Duties and Responsibilities in the Accommodation Process
The employee needs to communicate more than a desire to return to work. The employee must demonstrate ability to return to work to trigger the duty to accommodate. The court found that the employer was correct to treat the relationship as being frustrated, when the employee did not supply twice requested medical information.
A look at addiction and substance abuse in the workplace, with focus areas on the recent legalization of marijuana, and the duty to accommodate principles.
A brief discussion of pre-employment drug testing. Discusses the law on when a drug dependency is required to be accommodated, the justification for drug testing, and the workplace health and safety plans to support testing. It discusses when pre-employment, pre-access, random drug testing and zero tolerance policies are discriminatory. It discusses the implications of medical cannabis and recreational use. Discusses a decision where the lack of cannabis testing that could determine impairment was found to be undue hardship.
Commentary on Alberta CA case Kellogg Brown & Root Canada, analysis of post job offer but pre-employment drug testing policy and casual cannabis used for disability; justification of testing for drugs in 'safety sensitive' positions.
Review of Complex Services Inc v Ontario Public Service Employees Union, alerting readers to the employee's responsibility to provide supporting medical documentation as part of the accommodation process; casino employer creating substantial attempt to clarify nature of disability.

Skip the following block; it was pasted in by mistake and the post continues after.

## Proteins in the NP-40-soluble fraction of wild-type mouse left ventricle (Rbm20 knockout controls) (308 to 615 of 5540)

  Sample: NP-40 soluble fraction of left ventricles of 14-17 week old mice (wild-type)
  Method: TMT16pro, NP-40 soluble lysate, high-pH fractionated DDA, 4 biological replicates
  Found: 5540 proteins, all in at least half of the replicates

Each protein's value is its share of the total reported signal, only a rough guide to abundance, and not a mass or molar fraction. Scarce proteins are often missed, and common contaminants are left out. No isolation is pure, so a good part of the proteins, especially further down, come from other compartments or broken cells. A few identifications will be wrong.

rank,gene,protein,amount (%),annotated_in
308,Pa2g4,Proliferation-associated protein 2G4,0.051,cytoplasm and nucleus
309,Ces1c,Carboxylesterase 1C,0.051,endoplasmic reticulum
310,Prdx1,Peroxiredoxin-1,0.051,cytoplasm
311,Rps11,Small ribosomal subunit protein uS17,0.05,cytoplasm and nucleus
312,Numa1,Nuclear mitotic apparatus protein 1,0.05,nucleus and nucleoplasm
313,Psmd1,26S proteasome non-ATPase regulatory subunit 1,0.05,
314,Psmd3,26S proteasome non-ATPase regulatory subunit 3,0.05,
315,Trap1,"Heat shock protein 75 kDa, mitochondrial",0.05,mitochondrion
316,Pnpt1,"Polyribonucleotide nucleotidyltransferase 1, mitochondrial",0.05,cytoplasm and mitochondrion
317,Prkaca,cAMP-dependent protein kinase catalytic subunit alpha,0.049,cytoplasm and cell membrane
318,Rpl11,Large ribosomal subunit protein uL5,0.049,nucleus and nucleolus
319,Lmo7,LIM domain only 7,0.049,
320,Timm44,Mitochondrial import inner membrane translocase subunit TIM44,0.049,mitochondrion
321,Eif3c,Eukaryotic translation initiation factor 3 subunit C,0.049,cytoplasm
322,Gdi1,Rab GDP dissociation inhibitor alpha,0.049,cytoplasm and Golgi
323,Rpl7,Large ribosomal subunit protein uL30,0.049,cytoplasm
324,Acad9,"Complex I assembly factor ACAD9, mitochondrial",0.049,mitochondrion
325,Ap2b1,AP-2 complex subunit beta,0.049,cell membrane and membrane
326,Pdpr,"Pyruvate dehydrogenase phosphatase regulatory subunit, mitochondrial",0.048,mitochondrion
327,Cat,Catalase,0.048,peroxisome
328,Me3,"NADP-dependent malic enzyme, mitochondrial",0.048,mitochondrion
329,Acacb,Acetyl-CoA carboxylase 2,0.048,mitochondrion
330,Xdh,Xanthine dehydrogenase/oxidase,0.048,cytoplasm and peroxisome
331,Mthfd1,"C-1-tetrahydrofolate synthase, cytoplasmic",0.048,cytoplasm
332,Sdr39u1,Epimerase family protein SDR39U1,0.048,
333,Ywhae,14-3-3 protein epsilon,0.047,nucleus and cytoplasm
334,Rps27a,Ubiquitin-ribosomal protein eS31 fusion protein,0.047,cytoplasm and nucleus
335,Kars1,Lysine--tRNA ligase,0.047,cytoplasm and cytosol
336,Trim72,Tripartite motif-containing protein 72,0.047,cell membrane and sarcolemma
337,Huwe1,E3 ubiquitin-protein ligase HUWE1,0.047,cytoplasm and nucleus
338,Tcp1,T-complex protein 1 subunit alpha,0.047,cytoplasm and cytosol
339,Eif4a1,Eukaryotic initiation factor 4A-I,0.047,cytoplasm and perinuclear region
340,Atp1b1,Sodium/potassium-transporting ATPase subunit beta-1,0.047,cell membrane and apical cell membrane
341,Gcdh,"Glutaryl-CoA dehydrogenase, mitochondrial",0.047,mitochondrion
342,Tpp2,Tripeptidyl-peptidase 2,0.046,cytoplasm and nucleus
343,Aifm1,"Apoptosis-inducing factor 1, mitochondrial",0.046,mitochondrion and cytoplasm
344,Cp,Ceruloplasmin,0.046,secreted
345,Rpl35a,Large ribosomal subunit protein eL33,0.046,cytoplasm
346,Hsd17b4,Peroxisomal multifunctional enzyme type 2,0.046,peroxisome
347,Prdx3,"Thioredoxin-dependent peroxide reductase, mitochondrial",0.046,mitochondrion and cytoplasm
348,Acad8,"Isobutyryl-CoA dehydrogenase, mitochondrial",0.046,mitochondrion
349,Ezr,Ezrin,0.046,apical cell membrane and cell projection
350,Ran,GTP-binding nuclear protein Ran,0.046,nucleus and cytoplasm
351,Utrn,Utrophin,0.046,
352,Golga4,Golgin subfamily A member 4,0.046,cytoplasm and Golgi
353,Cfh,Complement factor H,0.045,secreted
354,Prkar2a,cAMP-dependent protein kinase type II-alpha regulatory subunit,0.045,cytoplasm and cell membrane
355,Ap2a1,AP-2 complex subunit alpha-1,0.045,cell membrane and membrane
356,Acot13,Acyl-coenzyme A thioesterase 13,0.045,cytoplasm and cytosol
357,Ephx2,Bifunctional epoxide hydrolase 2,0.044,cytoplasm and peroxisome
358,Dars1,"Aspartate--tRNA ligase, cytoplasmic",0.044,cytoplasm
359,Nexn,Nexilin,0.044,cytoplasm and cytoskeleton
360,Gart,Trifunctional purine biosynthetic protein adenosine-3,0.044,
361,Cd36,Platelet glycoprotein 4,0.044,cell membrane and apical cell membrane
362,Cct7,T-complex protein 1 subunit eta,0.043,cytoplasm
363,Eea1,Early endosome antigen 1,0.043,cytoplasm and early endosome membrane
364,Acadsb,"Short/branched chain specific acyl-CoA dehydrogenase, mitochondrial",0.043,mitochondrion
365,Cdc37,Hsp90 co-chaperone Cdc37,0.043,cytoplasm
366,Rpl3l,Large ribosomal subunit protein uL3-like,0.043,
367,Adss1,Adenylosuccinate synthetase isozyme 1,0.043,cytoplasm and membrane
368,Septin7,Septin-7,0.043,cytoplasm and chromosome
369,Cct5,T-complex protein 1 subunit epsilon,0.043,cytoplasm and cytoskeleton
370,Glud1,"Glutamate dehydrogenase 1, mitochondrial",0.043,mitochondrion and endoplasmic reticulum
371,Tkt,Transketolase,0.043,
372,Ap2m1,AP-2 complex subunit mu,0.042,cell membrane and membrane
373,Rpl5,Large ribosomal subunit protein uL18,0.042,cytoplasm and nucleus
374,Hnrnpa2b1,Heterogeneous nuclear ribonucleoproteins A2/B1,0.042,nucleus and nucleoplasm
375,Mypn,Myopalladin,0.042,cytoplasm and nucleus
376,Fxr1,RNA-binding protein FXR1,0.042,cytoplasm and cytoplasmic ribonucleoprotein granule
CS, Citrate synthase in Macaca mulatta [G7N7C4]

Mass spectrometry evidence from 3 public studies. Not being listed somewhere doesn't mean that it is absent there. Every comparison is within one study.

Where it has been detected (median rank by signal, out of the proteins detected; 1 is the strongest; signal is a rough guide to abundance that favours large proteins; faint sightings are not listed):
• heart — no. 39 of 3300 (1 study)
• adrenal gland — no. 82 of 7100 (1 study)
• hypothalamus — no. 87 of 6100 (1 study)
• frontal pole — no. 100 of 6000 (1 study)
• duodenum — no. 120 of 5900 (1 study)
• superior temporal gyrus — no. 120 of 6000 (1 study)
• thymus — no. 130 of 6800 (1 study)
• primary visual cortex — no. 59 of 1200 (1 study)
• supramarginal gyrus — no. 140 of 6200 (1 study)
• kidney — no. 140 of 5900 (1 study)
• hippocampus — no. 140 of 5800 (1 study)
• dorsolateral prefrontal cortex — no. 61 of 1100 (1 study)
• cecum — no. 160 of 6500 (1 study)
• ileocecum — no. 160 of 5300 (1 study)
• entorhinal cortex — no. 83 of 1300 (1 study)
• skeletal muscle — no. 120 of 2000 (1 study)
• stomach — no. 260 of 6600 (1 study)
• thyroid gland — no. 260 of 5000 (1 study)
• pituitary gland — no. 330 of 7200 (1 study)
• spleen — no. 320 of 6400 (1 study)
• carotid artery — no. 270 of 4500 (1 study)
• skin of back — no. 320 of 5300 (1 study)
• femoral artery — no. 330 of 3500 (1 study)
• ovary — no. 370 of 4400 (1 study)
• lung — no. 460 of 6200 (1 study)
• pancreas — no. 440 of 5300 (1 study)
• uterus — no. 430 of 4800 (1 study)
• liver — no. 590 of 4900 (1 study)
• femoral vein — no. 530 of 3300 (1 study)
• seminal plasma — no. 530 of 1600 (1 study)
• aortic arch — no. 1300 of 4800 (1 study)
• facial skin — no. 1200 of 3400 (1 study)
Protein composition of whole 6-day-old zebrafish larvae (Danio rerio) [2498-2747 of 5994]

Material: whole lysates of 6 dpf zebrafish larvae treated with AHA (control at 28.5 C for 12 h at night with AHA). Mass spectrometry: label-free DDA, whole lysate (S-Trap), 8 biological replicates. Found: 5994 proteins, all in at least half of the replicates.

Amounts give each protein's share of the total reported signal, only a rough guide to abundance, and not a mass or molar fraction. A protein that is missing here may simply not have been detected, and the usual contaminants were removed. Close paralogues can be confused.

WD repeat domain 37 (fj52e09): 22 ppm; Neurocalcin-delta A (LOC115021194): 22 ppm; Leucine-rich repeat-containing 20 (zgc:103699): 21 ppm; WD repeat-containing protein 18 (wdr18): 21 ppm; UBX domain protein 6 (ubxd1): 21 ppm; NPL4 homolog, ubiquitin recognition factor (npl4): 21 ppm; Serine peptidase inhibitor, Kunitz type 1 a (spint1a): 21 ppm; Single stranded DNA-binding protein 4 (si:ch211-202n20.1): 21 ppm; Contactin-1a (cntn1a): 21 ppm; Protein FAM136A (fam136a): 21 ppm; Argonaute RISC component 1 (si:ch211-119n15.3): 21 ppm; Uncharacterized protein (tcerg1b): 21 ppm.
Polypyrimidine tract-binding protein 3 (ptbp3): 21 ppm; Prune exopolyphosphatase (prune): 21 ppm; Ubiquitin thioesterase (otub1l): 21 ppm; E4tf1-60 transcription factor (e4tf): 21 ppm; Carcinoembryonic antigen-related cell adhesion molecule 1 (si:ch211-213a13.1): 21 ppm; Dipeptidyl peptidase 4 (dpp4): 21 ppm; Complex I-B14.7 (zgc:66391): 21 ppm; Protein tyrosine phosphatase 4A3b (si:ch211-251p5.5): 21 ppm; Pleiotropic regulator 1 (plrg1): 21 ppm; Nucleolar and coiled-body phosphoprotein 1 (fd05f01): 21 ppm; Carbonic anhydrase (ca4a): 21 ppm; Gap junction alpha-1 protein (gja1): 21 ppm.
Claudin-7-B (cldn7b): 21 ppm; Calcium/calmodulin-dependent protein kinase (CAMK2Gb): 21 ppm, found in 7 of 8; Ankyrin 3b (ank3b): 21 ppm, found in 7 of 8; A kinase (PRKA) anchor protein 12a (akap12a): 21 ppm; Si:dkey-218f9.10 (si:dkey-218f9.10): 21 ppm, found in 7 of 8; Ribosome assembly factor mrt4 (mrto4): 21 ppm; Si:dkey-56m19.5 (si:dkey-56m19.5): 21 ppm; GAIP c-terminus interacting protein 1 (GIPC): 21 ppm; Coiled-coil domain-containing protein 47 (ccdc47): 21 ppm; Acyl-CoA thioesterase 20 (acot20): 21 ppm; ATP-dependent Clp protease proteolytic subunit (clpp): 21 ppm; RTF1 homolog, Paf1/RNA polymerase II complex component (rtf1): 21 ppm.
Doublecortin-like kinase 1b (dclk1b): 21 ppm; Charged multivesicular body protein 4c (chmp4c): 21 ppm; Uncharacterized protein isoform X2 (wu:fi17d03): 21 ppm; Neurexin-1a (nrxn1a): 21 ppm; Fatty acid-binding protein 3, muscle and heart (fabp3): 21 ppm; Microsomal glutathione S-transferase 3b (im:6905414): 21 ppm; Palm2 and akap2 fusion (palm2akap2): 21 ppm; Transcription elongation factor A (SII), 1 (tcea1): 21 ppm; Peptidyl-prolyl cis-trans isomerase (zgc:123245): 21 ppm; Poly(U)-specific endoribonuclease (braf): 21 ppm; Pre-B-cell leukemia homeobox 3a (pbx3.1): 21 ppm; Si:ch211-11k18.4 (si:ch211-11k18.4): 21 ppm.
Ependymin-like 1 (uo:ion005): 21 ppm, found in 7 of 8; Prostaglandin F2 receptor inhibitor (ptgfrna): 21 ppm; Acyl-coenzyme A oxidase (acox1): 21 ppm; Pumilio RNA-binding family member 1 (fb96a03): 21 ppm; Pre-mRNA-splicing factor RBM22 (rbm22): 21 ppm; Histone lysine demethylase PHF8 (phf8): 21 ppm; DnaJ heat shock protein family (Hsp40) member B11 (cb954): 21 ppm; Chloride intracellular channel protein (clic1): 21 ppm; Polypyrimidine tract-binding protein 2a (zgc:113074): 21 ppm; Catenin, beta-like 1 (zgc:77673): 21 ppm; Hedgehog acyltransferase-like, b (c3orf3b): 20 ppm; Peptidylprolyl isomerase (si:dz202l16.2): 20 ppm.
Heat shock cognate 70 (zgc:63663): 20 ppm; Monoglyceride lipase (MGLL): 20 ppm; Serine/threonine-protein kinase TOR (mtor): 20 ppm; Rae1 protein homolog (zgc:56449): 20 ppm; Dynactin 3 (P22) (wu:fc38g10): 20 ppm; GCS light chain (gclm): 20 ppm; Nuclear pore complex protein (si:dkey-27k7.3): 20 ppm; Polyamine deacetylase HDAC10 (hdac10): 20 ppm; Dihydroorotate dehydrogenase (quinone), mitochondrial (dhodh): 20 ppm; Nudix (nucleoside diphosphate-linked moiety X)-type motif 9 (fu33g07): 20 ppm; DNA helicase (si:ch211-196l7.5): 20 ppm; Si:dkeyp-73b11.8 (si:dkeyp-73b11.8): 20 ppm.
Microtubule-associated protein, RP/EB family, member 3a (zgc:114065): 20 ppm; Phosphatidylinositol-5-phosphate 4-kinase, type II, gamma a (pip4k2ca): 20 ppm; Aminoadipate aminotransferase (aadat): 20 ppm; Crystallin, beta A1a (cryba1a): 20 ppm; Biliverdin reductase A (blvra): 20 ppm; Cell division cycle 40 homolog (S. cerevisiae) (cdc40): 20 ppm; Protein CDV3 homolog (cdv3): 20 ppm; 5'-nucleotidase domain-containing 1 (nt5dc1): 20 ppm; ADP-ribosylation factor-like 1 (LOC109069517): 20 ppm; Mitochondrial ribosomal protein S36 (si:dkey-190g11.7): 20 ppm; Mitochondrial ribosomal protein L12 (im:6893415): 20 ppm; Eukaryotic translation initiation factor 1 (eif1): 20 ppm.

Looks at the perspective of persons with disabilities to identify the factors that influence their employee duty of disclosure; concerns that are considered when deciding to disclose, such as the unfair negative stigma often received, isolation or lowered expectations; highlighting barriers in the workplace that should be removed in order to address and circumvent such disclosure considerations.
Author discusses Central Okanagan School District v Renaud (1992) and encouraged cooperation between unions and employers to accommodate employee disabilities; however, subsequent tribunals have interpreted this as holding unions co-liable; author calls on SCC to clarify Renaud.
Contrasts two cases of non disclosure until after termination, with different results in respect to whether the employer was required to accommodate the employee. Context is important.
Outlines what is required by an employee to disclose as part of the accommodation process, as well as the employer's duty to maintain privacy of medical documents provided.
Conference presentation paper as part of the Workplace Rights & Accommodations Forum 2016, discussing the collaborative process involved in the duty to accommodate, with a focus on the required nature and extent of information disclosure.